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Brian Blessing remembered for passion for life

Updated January 13, 2022 - 11:05 am

The break between newscasts at WIVB-TV in Buffalo, New York, was long enough for Brian Blessing to leave the studio and play in his rec league hockey game.

But as longtime evening news anchor Jacquie Walker recalls, there often wasn’t enough time for Blessing to change out of his gear before doing the sports report later that evening.

“Very often, he would come to the news set with his hockey pants on below camera and his coat and tie on above the desk,” Walker said. “I always got a kick out of that because he was always juuuust a little bit on the edge of everything. And he got away with it.”

Blessing, whose boundless energy and passion for sports made him a well-known TV personality in upstate New York before his long run as a radio host in Las Vegas, died this week. He was 64.

Blessing moved to Las Vegas in 2005 after a 25-year run in Buffalo as a TV and radio anchor, reporter and host covering the area’s pro sports teams.

He spent 14 of those years at WIVB and reported on the Bills during their run of four consecutive Super Bowl appearances from 1991 to 1994. While Walker always worked with a script on the road for the games, Blessing was known for sauntering up to the live shot location at the last minute holding only a crumpled piece of paper.

“I don’t know why he carried it. I think maybe it was a prop or maybe in his mind he thought, ‘Well, someday maybe I’ll look down at it.’ But he never did!” Walker said. “In terms of presentation and knowledge and getting it right and telling people what they really wanted to know, there was none better.”

But Blessing truly shined as the host of “Hockey Hotline” on the regional Empire Sports Network with analyst Mike Robitaille during the 1990s and 2000s.

The call-in show aired after Sabres games and developed a fervent following, even if players didn’t always care for the honest banter. Blessing, the fiery redhead, knew how to push Robitaille’s buttons on the air and rile up the former NHL defenseman.

“We needed a host in there where I could kind of cut loose, and Brian fit the bill perfectly,” Robitaille said. “We put together 12 years together on ‘Hockey Hotline,’ and I’ll tell you what, I don’t think there was ever a minute where we weren’t laughing. He was the funniest son of a (gun) I ever worked with, without a doubt.”

When Empire Sports Network ceased operations in 2005, Blessing relocated to Las Vegas and was hired by Kenny White at Las Vegas Sports Consultants. The sports handicapping firm had just signed a deal with Casino Gaming TV, and White said Blessing helped develop the broadcast wing of LVSC.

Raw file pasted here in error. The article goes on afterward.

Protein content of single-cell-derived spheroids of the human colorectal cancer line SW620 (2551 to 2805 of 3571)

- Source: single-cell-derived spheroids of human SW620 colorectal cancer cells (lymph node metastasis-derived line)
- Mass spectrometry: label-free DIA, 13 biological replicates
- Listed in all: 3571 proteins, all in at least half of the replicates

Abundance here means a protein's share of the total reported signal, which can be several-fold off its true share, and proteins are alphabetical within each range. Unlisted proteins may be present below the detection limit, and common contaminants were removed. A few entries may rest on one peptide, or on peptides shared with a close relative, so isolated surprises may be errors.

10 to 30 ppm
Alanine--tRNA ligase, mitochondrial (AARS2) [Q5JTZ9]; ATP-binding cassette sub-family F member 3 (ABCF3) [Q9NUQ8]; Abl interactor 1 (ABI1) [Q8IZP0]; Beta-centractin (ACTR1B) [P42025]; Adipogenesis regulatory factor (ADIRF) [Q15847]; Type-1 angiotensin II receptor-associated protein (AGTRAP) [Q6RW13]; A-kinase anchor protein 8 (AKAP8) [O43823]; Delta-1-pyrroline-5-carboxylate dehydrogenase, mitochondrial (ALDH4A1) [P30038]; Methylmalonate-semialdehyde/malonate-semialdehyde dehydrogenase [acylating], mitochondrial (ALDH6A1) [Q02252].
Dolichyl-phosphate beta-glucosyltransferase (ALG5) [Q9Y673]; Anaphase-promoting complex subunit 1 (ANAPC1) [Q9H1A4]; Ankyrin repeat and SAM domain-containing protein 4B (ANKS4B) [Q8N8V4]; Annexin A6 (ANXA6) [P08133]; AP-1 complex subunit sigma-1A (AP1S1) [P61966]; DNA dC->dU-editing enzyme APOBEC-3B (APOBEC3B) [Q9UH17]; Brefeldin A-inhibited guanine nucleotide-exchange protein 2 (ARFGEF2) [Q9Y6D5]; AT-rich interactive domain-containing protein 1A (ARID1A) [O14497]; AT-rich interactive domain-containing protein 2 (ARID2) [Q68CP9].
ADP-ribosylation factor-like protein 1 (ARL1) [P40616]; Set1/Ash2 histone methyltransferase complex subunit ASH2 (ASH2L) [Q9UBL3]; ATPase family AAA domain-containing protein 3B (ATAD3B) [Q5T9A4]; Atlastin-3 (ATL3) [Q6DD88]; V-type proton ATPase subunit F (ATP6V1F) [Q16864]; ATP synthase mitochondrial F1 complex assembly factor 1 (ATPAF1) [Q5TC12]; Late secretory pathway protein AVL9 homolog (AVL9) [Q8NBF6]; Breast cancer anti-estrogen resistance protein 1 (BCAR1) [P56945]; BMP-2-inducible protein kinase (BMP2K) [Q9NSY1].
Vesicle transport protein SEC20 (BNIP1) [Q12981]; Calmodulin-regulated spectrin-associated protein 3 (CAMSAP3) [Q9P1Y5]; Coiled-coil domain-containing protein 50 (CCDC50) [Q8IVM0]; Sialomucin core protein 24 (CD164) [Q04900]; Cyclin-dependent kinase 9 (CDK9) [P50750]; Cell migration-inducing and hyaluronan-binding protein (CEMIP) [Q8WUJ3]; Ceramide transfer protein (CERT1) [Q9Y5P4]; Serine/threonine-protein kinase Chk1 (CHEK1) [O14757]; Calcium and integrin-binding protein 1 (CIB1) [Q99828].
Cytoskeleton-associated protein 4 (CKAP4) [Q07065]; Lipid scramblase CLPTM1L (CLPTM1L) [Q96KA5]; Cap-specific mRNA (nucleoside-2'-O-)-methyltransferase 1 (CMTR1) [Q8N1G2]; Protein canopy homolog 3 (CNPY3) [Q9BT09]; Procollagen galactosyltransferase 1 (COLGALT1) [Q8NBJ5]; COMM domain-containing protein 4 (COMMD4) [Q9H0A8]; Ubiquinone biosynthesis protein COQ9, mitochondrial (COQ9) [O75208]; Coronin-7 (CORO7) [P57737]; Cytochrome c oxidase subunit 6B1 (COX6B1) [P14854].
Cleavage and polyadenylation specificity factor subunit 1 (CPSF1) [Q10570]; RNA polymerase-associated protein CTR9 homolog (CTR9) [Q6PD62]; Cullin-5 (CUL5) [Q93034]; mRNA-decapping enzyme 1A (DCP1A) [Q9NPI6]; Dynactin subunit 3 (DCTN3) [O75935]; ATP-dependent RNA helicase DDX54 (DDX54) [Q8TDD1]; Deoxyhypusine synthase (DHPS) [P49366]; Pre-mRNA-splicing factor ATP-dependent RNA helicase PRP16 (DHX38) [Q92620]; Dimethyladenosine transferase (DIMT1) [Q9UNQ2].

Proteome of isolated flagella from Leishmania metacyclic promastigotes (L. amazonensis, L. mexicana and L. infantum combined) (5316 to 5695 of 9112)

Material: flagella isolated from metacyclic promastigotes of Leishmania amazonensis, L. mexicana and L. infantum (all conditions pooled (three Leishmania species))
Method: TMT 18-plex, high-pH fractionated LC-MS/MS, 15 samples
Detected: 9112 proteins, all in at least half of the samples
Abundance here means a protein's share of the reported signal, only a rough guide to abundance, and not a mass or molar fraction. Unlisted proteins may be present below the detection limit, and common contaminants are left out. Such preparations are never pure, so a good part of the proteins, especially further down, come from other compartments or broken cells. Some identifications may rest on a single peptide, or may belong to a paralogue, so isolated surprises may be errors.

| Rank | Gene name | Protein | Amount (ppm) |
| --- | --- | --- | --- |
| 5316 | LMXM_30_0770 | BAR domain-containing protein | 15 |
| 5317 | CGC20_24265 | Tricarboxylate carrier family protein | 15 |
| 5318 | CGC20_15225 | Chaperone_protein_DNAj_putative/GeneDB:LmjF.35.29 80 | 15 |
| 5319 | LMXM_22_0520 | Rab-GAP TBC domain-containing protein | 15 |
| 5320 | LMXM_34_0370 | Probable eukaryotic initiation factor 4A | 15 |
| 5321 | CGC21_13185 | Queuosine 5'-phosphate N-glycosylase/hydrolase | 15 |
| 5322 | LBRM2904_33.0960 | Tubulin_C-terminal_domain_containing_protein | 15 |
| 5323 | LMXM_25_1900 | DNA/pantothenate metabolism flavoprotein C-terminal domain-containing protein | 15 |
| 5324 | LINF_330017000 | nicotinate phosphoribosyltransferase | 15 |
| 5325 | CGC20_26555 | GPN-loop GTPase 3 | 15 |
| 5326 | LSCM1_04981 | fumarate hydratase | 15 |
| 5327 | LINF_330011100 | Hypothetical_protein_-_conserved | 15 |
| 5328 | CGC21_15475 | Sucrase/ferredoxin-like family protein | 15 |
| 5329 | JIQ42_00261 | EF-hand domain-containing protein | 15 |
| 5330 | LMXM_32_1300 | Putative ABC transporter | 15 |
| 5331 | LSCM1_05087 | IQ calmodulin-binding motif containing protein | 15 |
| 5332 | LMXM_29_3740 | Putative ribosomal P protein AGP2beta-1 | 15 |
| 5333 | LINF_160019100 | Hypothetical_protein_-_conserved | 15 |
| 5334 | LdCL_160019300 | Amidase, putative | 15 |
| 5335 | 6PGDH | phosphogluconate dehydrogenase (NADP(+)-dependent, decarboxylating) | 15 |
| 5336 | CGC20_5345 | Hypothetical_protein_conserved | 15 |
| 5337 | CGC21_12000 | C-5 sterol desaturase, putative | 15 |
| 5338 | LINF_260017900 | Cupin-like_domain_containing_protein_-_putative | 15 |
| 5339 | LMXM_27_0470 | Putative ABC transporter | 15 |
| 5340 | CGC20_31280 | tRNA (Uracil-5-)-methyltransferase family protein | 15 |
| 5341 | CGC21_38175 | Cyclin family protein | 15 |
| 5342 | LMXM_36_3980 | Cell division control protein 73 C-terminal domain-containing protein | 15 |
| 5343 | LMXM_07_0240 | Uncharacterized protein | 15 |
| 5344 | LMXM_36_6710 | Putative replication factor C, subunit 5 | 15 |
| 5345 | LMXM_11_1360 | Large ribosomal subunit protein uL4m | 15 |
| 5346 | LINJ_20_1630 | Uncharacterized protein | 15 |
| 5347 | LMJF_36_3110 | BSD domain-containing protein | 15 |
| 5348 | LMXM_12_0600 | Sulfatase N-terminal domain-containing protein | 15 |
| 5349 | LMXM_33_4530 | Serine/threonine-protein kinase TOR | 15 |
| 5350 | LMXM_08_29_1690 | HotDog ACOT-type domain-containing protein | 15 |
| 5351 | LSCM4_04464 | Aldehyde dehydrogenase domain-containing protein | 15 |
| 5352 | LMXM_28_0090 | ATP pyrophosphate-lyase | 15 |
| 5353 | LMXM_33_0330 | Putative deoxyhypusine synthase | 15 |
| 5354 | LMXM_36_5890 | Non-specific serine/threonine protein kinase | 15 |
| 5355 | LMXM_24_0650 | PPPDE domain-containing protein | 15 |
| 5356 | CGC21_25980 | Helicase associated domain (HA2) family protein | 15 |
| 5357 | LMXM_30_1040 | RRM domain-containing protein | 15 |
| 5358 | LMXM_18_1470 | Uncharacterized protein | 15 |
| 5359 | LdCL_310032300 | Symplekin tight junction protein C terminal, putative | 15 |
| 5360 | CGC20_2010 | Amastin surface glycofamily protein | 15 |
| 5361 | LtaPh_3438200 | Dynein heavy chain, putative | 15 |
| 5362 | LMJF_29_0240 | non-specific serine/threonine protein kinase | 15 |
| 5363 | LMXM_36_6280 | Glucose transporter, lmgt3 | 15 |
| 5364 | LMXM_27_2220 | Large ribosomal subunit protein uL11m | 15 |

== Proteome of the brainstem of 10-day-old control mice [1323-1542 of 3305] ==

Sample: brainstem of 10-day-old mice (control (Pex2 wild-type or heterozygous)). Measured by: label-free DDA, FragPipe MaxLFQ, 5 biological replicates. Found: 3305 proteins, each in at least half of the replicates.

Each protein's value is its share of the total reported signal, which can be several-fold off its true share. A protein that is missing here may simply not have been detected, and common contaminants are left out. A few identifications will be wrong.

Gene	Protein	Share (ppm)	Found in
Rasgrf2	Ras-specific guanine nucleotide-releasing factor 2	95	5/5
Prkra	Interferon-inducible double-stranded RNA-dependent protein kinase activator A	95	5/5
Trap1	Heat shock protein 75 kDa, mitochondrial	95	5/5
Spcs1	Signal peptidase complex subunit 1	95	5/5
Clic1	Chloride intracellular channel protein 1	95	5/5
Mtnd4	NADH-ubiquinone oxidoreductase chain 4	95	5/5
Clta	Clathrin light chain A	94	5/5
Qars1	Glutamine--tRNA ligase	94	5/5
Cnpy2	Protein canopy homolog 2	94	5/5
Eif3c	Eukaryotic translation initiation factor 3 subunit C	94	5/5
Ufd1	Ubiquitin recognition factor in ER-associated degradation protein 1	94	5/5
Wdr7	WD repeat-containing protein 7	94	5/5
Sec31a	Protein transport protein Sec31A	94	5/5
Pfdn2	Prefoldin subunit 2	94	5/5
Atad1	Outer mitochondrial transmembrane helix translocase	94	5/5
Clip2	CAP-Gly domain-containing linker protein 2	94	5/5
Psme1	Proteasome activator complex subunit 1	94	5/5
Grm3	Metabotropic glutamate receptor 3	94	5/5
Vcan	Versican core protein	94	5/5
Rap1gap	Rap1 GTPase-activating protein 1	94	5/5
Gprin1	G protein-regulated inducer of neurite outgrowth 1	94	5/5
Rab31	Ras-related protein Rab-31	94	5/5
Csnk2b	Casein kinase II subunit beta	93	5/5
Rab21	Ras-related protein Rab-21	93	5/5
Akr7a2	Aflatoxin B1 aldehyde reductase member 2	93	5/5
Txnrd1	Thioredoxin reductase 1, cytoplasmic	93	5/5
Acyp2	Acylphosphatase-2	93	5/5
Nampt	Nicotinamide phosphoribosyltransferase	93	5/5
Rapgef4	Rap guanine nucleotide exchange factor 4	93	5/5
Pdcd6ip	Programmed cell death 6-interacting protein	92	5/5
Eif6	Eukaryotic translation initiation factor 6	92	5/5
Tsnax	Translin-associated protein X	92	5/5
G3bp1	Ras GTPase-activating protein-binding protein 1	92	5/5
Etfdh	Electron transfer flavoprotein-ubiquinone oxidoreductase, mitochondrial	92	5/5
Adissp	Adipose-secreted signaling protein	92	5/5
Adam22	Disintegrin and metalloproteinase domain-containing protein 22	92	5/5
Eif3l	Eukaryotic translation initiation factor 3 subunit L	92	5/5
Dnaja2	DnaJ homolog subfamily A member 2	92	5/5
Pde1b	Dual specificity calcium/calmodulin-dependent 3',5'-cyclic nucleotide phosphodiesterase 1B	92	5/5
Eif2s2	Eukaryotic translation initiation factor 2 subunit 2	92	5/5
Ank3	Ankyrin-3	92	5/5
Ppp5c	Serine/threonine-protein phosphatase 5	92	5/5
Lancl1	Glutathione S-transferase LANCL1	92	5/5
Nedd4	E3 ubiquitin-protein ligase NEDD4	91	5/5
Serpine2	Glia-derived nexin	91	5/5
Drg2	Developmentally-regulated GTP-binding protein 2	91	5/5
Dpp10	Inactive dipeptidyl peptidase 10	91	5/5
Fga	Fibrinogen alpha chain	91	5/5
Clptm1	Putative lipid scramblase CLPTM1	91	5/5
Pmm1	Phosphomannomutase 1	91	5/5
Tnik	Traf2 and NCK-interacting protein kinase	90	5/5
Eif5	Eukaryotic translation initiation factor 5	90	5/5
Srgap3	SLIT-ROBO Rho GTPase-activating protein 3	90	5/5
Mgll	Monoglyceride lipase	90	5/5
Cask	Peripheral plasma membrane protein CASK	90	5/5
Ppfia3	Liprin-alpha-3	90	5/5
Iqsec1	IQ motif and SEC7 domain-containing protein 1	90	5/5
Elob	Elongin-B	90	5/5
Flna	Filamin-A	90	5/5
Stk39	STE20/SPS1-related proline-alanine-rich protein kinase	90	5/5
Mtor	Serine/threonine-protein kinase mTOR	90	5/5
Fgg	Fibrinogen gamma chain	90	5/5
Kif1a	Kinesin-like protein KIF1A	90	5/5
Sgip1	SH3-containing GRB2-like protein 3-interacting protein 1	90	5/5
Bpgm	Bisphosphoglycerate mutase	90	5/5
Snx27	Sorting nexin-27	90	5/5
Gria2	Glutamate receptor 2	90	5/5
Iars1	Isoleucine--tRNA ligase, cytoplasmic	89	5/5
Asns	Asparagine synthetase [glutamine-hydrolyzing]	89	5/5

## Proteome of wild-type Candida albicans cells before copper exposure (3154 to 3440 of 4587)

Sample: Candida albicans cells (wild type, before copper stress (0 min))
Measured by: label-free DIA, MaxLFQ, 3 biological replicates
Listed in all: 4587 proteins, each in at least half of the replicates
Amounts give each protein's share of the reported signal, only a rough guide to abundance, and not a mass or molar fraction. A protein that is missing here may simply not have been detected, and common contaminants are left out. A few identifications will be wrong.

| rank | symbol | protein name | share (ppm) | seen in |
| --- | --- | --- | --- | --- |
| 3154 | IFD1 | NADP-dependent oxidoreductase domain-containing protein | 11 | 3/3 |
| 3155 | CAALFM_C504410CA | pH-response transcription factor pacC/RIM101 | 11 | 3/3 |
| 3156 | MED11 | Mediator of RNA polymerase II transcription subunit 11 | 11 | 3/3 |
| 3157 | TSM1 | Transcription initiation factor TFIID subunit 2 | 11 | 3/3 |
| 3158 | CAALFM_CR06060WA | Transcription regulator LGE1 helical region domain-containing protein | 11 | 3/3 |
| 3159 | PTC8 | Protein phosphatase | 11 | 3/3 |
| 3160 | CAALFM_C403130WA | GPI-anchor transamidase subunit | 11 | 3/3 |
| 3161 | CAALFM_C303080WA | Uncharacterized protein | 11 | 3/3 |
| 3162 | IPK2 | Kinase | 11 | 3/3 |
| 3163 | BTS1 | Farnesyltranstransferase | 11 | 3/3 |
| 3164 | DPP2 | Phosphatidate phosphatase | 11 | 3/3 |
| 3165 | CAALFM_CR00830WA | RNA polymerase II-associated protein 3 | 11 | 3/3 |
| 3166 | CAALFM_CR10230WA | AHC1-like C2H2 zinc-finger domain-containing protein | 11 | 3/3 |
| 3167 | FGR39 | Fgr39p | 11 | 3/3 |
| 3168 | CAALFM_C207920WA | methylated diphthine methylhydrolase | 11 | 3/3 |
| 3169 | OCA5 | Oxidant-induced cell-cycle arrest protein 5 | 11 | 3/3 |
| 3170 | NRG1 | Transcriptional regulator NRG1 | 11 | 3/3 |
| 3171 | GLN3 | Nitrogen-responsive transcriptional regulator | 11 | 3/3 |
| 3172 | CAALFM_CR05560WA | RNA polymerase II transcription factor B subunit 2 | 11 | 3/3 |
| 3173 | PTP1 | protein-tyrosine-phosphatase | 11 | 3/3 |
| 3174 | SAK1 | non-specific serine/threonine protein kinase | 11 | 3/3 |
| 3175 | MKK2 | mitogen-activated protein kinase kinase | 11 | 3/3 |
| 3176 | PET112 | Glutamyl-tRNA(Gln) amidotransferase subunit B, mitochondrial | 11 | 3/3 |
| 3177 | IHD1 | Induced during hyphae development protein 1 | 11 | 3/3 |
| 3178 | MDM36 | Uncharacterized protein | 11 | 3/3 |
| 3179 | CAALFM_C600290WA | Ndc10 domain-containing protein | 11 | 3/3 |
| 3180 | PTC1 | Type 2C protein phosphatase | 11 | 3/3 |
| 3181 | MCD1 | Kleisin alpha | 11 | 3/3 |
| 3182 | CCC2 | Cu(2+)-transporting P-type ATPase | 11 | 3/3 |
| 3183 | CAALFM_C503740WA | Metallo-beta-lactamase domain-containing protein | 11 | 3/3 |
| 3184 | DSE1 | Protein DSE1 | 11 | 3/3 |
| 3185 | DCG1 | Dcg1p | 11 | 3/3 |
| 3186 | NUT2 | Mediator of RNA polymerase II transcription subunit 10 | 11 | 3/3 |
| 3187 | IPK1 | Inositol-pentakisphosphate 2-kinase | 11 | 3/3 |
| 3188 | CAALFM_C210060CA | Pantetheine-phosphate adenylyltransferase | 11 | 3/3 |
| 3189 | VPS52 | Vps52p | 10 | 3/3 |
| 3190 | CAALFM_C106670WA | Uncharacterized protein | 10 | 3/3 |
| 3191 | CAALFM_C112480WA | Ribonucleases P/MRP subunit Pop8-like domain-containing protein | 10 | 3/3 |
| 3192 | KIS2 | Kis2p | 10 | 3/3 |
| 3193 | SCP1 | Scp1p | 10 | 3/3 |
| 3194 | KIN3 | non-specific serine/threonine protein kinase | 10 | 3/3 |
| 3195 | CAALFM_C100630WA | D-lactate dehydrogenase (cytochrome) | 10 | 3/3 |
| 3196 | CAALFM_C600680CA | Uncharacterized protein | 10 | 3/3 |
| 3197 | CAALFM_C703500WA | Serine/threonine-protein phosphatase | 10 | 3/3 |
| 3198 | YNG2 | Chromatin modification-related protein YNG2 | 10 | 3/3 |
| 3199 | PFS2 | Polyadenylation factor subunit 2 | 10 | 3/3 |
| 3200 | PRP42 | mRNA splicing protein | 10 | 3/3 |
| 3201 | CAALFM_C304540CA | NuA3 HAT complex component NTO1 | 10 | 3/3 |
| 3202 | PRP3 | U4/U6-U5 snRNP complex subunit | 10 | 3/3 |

Blessing’s other duty was networking with local sportsbook directors. One of those was Tony Miller at the Golden Nugget, who first met Blessing in 2006.

They quickly became friends and attended several events together, including a NASCAR race at Las Vegas Motor Speedway. While hanging out near driver Matt Kenseth’s garage, Miller said Blessing lit a cigarette and they were kicked out of the pit area before the race started.

“The thing with Brian was, yeah, he was a radio person and he knew sports, but it was great to talk to Brian as a friend,” Miller said. “I don’t know anybody out there in the industry that has a bad thing to say about Brian. He’s golden.”

Blessing won horse racing’s prestigious Eclipse Award in 1997 for local TV achievement and was a longtime contributor to the Review-Journal’s betting coverage, most notably for the Masters and golf’s other majors.

“Brian never liked an under,” White said. “There was only one under Brian would bet, and that was the NHL outdoor game. And he would call me every year and remind me.”

Blessing served as the play-by-play voice for “Thursday Night Lights” high school football on MyLVTV. White, his sidekick on the broadcasts, said the show plans to rename its scholar athlete award in Blessing’s honor.

“His nose was never in the air,” White said. “He was just an everyday guy who didn’t think he was better than anybody else and just loved to do what he did. And he did it as good as anybody there is, I know that for sure.”

Blessing hosted numerous radio shows in town, most recently the nationally syndicated “Sportsbook Radio” on SportsGrid Radio and the similarly named show each weekday on KSHP-AM.

When the Golden Knights arrived, he started “Vegas Hockey Hotline” on KSHP. The show attracted well-known guests, including Knights owner Bill Foley, who revealed to Blessing in 2020 the NHL’s plans for an all-Canadian division last season.

“Every conversation he had, he brought the same passion and fervor that he did when he was actually doing a radio show,” said Ken Boehlke, co-founder of SinBin.Vegas and a frequent co-host. “He was everyone’s best friend, and I don’t mean that as an expression. Literally any person who knew him well considered him their best friend.”

Blessing was found dead in his home Sunday morning of an apparent heart attack, his brother John told WIVB.com. Funeral arrangements are still pending.

Miller, a Cowboys fan, said he loved giving Blessing a hard time about the two Super Bowls the Bills lost to Dallas in the 1990s. Both teams won their division this season, and Miller is hoping they meet again next month in the title game.

“Now I’m rooting for Buffalo,” he said.

Contact David Schoen at dschoen@reviewjournal.com or 702-387-5203. Follow @DavidSchoenLVRJ on Twitter.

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